CD player for Classical

Discussion in 'Digital Sources' started by duckrabbit, Apr 5, 2018.

  1. Grenadeslio

    Grenadeslio Super Member

    Messages:
    1,093
    I've found a couple of older Sony DVP's that sound pretty good, and look the part as well. Both of these players originally sold for around $1000, found both on eBay for $80. To be honest the 900V is in black, still looking for one in silver that's not $300 and residing in Russia lol. I think the 900V is a tad warmer sounding so from your criteria the 999ES might be the better choice, but really I think you can't go wrong with either.

    Sony DVP-NS999ES
    x158dvp999s-f_LD.jpeg


    Sony DVP-NS900V
    sony900v.gif
     

     

    Please register to disable this ad.

  2. duckrabbit

    duckrabbit New Member

    Messages:
    10
    This is fantastic advice, I will def check those out!

    Thanks also for the CDP suggestions. I've actually had my eye on a Philips CD304 mk1 with TDA1540 which don't seem to cost that much. Good 80s looks too. But some say its not the best for classical, lacking definition. I could imagine enjoying a beefy sounding player for classical as long as it keeps enough texture and transients of the instruments.
     
  3. savatage1973

    savatage1973 Super Member

    Messages:
    4,921
    Location:
    NW Pennsylvania snow belt
    Extremely underrated and often overlooked are Kyocera units.
     
    SkyRanger likes this.
  4. bimasta

    bimasta Super Member

    Messages:
    1,988
    Good advice from xero-D-hero. The TDA1541 is legendary for its 'musicality' and excels on Classical — strings have that special 'sheen', to name just one aspect. I also play electronic music (eg Massive Attack, Portishead) and the 1541 delivers the bass with authority and the density of the soundfield with clarity. Most of the players on that list (the Dutch Classics site, I have it permanently bookmarked, and it's good reading) will suit your budget, with euros left over. Some, due to age, may need minor maintenance (a new belt, or lube the mechanism that opens the drawer) but you seem handy enough and the cost is negligible.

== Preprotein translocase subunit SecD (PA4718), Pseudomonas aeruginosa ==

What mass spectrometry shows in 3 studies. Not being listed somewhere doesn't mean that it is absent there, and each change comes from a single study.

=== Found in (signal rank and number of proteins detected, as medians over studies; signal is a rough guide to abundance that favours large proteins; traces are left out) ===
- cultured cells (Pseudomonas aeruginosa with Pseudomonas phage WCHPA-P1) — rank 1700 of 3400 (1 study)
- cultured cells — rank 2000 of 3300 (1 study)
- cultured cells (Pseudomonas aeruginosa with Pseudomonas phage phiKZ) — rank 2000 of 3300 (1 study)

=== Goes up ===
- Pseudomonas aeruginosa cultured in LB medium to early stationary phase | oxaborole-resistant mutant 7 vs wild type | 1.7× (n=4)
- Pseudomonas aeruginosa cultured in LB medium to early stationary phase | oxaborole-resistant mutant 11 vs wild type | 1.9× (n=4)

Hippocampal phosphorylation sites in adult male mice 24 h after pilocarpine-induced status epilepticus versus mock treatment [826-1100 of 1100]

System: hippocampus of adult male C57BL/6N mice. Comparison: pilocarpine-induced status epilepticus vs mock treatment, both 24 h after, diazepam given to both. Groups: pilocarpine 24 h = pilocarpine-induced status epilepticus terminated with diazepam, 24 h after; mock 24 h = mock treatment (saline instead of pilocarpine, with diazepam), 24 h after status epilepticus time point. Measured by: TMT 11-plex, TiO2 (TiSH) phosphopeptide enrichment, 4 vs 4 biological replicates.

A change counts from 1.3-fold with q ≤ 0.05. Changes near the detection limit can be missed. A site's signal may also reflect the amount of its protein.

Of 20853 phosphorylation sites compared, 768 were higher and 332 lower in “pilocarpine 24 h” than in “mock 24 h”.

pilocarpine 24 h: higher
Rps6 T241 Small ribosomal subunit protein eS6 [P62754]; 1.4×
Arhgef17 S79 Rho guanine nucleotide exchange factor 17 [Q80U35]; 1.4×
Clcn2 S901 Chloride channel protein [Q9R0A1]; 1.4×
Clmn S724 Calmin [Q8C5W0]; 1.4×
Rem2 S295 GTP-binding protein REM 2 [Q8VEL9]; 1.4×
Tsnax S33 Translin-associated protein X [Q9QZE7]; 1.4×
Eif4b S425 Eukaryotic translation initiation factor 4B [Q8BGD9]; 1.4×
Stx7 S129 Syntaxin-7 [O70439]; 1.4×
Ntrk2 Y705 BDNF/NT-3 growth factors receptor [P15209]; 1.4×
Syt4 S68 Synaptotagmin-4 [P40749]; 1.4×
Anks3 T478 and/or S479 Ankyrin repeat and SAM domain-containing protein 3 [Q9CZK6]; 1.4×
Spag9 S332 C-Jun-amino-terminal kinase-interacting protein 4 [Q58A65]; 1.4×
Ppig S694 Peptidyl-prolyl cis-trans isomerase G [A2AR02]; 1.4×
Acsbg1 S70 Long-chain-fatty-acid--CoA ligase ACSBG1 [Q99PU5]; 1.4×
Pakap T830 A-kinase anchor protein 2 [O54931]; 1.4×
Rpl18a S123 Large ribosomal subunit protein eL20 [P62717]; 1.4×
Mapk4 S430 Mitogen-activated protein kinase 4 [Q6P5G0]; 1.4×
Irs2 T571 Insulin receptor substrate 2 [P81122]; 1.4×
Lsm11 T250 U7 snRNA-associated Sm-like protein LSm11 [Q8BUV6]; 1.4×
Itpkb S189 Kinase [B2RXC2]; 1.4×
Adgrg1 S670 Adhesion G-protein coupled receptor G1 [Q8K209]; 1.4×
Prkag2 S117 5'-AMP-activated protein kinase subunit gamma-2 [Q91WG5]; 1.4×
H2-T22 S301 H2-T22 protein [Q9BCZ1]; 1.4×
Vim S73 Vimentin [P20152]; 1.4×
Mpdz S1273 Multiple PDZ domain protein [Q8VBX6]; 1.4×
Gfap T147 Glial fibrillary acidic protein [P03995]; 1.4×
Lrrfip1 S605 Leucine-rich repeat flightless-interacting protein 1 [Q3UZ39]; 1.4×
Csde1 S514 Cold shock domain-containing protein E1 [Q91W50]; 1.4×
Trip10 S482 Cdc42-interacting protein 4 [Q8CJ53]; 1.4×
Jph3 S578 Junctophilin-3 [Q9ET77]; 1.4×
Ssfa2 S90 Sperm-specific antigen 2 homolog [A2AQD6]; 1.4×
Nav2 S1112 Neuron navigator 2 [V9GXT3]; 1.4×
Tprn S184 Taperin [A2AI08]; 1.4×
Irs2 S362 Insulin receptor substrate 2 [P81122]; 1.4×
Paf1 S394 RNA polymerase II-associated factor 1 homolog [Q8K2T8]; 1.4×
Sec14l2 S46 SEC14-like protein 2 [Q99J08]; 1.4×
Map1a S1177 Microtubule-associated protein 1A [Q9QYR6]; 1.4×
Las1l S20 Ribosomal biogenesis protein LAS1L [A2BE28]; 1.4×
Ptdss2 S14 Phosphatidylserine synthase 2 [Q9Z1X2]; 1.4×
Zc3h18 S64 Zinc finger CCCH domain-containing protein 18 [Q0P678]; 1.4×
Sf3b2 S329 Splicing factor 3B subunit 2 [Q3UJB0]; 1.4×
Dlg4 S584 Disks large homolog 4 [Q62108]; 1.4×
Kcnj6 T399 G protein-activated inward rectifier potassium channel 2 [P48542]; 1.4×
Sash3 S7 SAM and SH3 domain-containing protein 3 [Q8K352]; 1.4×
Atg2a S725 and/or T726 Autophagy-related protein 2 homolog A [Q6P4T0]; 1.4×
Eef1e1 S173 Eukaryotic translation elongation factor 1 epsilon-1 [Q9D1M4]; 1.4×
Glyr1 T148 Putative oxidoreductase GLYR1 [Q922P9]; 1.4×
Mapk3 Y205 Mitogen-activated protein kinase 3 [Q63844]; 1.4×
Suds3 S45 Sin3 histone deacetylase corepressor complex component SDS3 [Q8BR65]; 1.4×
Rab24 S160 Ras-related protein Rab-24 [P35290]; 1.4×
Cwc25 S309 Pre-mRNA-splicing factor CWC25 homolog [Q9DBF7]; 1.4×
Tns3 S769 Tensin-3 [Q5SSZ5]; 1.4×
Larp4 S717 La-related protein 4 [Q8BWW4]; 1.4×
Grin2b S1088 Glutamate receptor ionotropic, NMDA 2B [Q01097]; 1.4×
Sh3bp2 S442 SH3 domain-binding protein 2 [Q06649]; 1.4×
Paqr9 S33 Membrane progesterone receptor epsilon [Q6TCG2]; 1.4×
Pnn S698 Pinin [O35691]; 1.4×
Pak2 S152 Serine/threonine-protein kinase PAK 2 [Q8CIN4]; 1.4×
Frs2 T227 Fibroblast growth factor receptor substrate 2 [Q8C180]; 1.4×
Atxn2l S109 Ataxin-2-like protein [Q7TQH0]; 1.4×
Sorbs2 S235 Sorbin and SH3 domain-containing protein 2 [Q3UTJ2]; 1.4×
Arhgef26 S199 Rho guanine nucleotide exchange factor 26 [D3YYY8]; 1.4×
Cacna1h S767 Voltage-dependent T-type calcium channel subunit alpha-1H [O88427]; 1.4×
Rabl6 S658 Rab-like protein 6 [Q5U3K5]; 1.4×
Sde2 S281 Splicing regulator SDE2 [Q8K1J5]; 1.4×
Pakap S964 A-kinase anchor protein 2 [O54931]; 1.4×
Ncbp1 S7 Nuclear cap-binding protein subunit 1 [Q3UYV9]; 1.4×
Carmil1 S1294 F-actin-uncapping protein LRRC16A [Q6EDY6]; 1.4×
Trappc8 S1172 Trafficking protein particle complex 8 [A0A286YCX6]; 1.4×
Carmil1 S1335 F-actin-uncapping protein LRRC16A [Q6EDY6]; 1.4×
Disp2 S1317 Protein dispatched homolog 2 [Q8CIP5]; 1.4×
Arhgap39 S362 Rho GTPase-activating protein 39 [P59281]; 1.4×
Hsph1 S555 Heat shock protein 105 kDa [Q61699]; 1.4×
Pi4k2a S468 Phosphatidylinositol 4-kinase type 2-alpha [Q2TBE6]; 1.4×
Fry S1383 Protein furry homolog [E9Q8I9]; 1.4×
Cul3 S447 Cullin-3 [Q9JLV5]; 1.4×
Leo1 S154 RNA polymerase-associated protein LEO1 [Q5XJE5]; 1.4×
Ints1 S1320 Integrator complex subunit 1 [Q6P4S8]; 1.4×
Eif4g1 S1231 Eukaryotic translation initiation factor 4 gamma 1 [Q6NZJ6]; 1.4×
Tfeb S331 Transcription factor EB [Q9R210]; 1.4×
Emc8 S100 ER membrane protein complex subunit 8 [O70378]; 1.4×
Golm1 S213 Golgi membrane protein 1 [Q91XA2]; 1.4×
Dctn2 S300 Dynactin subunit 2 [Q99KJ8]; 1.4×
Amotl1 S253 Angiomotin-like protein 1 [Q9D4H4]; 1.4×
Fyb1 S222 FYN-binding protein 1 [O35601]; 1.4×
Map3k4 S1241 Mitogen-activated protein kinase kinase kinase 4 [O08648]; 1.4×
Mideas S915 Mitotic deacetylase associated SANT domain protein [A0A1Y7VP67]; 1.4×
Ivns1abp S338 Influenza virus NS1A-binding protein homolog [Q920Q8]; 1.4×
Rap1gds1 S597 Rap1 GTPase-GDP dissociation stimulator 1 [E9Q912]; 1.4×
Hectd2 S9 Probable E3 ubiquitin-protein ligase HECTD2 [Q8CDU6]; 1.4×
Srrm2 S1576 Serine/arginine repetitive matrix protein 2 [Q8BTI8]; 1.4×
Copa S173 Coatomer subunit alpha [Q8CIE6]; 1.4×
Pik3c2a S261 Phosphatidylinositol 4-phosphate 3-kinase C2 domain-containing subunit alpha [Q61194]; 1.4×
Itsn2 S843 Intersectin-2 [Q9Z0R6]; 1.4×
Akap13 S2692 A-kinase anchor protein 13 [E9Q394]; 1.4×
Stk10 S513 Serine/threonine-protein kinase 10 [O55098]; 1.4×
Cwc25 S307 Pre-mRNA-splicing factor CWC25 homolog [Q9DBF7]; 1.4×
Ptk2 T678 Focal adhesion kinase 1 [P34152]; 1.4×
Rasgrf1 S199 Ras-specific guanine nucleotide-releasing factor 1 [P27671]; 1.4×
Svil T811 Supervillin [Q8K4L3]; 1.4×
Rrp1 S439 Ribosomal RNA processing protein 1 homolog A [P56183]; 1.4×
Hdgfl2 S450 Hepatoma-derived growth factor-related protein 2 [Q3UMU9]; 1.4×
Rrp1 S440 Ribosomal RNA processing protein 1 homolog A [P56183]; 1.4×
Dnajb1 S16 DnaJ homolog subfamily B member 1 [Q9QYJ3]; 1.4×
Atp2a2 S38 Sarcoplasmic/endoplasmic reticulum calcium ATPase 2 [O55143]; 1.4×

There are so many, you have the luxury of choosing for looks, it that matters to you. There's also a NAD with a devoted following (CD 540 I think) — a different DAC but very smooth sound and of course a perfect match to your 3020.

    You say you don't want a separate DAC. That's how I felt, until I got an Adcom GDA-700. It was a score I couldn't resist, only $7 at a Goodwill. It was a mindblowing improvement. Normal price is ±200US. Reviews compared it favorably to the contemporary $8000 Mark Levinson DAC. It was developed at the peak of CD and represents the best of Redbook playback. I get the sense your collection is mainly CD, as is mine — the selection is so vast and the costs so low. If I move to streaming, or SACD etc, I'll need more versality, but I've never heard CDs sound better, even on 10K players. The output stage is Class A, designed by Nelson Pass, and has Class A's tonal truth and richness.

    You already have a transport so — why not?
     
    doctor fuse likes this.
  5. duckrabbit

    duckrabbit New Member

    Messages:
    10
    Good advice here, has helped me forward. But I have to say all of this is rather overwhelming. Tons of options, lots of TDA1541 CDPs, but how do they sound, how do they compare to eachother, to new CDPs in my 400 EUR budget etc. There's still a ton of googling for me to do. It seems like a great time to buy a vintage CDP though.

    I've actually been a vinyl purist for 20 years, but with a dj's approach, not so much as an audiophile. Got back into buying CDs only some months ago mainly due to my new interest in classical. As said I still prefer vinyl for most types of music.
     
    Last edited: Apr 8, 2018
    doctor fuse likes this.
  6. savatage1973

    savatage1973 Super Member

    Messages:
    4,921
    Location:
    NW Pennsylvania snow belt
    Keep on Googling!!! This is a really great time to buy a "vintage" CDP, as prices are down due to streaming, rather than physical media. However, do your homework, not only on the DAC chipset, but also the laser in the drive--these players are approaching 30+ years old and the laser (reader) may be on its last legs, and some of them are "unobtanium"--you might not be able to find a replacement. A lot are still readily available, but others are not. Some are known to have really long service lives, and others are known to fail, so read the threads before you invest in a "doorstop".
     
    duckrabbit likes this.

Share This Page